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This Mawky Wormbent Tabernacle

June 9, 2012

I feel a little bad about the weakness of the would-be Cormac McCarthy pastiche in the previous post. It has been a few years since I have read him, and his rhythms and diction have faded in my memory. As compensation, and to renew my own mental subscription to McCarthian spiel, I offer the following passage from Suttree. In the library copy of this novel that I read — this was maybe six or seven years ago  — someone had copied out the penultimate sentence of this paragraph in pencil on the title page, so guaranteeing that subsequent readers such as myself would mark it firmly in our minds.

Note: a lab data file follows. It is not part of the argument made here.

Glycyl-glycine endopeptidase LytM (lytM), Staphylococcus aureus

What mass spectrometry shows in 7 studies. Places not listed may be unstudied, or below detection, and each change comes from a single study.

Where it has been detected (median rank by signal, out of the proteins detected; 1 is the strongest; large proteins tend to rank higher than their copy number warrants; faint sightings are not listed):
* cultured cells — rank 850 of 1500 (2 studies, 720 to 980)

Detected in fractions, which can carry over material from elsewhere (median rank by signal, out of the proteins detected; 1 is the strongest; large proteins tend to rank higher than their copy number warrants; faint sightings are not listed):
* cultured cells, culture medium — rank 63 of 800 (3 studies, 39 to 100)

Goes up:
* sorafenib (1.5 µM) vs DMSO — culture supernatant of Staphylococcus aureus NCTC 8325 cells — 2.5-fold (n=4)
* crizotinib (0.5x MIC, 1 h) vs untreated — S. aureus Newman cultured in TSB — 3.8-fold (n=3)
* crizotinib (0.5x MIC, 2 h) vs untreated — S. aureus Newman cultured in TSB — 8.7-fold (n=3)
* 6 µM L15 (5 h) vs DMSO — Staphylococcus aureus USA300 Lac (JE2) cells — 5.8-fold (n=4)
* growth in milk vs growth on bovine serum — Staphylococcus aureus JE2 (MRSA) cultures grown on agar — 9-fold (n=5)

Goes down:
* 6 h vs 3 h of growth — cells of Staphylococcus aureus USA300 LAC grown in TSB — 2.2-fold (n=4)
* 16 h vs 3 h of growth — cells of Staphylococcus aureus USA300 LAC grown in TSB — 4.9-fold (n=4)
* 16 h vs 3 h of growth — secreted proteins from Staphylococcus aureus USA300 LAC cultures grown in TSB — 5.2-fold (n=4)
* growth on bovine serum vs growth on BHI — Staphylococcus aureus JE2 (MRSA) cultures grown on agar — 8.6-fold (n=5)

Suttree turned up a tinted photograph of a satin lined wickerbound casket with flower surrounds. In the casket a fat dead baby, garishly painted, bright fuchsia cheeks. Never ask whose. He closed the cover on this picturebook of the afflicted. A soft yellow dust bloomed. Put away these frozenjawed primates and their annals of ways beset and ultimate dark. What deity in the realms of dementia, what rabid god decocted out of the smoking lobes of hydrophobia  could have devised a keeping place for souls so poor as is this flesh. This mawky wormbent tabernacle.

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